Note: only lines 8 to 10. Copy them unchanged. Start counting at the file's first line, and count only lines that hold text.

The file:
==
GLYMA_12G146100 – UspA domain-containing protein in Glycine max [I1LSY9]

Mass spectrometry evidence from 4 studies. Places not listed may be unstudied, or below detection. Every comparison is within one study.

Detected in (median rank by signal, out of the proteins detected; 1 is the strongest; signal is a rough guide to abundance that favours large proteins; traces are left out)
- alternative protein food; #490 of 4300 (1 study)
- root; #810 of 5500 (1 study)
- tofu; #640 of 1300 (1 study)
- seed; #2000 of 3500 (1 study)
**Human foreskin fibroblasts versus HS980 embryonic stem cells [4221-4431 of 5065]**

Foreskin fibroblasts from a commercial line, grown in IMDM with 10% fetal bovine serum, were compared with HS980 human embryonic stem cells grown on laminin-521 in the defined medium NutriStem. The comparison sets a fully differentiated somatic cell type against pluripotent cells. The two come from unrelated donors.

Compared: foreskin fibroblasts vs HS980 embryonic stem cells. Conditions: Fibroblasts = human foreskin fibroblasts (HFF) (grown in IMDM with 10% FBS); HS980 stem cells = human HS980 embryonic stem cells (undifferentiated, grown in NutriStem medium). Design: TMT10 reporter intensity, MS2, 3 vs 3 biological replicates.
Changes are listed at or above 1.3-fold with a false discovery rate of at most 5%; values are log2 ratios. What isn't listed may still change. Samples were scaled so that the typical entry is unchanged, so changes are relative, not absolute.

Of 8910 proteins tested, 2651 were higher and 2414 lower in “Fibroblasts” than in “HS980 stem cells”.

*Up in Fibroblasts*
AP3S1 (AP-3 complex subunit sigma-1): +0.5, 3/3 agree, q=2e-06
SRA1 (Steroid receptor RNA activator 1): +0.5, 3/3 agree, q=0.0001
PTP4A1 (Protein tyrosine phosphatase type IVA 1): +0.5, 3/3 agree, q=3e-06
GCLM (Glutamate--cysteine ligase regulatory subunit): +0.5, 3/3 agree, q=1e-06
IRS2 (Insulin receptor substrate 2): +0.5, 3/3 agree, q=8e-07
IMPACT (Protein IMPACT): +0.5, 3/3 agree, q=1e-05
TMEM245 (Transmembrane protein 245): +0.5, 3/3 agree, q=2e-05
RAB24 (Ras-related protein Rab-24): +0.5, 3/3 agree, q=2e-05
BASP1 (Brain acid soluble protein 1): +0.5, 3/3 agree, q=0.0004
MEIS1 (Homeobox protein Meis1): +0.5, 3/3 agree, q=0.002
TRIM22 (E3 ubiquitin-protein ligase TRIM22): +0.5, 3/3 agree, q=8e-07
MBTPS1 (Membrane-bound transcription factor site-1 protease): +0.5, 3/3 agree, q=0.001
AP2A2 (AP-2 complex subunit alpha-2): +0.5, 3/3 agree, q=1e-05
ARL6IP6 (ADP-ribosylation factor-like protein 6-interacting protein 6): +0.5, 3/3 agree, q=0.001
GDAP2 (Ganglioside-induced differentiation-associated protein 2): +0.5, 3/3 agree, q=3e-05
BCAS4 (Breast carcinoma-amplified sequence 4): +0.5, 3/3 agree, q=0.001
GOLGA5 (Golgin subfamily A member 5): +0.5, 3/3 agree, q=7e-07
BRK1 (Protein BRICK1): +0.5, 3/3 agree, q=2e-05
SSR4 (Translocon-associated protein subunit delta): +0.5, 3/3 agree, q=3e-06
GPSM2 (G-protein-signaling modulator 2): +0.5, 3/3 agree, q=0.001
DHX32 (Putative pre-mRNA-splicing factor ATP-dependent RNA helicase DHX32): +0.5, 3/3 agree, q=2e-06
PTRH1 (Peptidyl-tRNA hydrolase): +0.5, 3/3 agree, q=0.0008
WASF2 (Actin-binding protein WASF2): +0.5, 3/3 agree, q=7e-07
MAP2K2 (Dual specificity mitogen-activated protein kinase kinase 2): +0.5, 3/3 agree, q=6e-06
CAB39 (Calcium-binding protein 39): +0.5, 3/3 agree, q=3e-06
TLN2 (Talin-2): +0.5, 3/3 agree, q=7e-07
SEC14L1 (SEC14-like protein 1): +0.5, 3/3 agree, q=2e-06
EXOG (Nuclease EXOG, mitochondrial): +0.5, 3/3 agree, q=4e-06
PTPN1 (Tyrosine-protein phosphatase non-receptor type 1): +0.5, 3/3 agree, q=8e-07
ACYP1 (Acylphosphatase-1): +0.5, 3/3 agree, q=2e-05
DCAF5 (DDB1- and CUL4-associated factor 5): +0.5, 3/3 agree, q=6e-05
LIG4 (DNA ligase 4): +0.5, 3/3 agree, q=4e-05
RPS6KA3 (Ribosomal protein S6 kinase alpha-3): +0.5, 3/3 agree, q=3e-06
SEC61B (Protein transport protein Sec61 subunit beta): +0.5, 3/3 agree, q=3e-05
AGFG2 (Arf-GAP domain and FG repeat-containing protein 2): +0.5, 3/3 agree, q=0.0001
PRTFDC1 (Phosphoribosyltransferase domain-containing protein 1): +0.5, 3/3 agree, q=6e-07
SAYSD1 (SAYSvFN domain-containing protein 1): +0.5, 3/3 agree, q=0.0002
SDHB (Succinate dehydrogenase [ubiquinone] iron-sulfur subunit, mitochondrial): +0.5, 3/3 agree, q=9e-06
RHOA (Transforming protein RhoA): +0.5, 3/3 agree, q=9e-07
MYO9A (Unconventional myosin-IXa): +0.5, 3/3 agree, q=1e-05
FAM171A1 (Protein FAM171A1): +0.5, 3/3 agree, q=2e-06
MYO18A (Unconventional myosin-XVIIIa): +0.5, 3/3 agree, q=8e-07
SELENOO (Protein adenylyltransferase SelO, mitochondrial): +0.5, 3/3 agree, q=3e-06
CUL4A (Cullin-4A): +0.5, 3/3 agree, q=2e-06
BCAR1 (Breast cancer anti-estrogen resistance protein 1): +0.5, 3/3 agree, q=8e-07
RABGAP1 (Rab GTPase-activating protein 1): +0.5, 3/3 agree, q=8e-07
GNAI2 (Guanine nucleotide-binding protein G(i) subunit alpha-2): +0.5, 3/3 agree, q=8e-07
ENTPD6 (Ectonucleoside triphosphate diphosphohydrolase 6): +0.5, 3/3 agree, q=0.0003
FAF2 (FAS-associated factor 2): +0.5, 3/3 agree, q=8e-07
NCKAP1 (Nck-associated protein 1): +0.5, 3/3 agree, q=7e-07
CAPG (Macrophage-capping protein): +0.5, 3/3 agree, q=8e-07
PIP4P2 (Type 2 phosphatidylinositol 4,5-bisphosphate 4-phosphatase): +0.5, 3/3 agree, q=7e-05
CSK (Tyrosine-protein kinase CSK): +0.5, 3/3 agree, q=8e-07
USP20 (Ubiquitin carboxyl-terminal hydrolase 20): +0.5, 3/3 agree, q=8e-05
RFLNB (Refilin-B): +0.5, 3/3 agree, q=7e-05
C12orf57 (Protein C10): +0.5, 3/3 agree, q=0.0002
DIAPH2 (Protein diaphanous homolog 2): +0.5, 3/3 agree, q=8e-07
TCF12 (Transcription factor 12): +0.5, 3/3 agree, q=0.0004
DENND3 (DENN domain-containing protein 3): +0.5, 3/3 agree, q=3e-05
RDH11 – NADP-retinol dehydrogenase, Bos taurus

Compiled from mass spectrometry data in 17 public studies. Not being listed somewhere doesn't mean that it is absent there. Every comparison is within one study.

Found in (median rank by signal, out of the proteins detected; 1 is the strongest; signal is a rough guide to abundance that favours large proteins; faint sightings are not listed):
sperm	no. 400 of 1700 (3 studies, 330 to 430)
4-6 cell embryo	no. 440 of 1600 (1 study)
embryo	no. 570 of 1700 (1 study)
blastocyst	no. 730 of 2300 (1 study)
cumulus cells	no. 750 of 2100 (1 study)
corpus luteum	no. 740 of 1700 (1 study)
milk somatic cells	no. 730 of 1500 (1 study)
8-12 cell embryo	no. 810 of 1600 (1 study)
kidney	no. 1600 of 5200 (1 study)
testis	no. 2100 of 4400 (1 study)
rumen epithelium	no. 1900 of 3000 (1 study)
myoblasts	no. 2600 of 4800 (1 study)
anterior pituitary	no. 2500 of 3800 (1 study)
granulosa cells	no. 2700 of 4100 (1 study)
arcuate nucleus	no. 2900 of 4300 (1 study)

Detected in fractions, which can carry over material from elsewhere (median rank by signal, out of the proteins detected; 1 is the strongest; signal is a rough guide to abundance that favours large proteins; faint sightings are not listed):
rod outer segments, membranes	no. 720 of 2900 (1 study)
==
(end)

**Human foreskin fibroblasts versus HS980 embryonic stem cells [4221-4431 of 5065]**

Foreskin fibroblasts from a commercial line, grown in IMDM with 10% fetal bovine serum, were compared with HS980 human embryonic stem cells grown on laminin-521 in the defined medium NutriStem. The comparison sets a fully differentiated somatic cell type against pluripotent cells. The two come from unrelated donors.

Compared: foreskin fibroblasts vs HS980 embryonic stem cells. Conditions: Fibroblasts = human foreskin fibroblasts (HFF) (grown in IMDM with 10% FBS); HS980 stem cells = human HS980 embryonic stem cells (undifferentiated, grown in NutriStem medium). Design: TMT10 reporter intensity, MS2, 3 vs 3 biological replicates.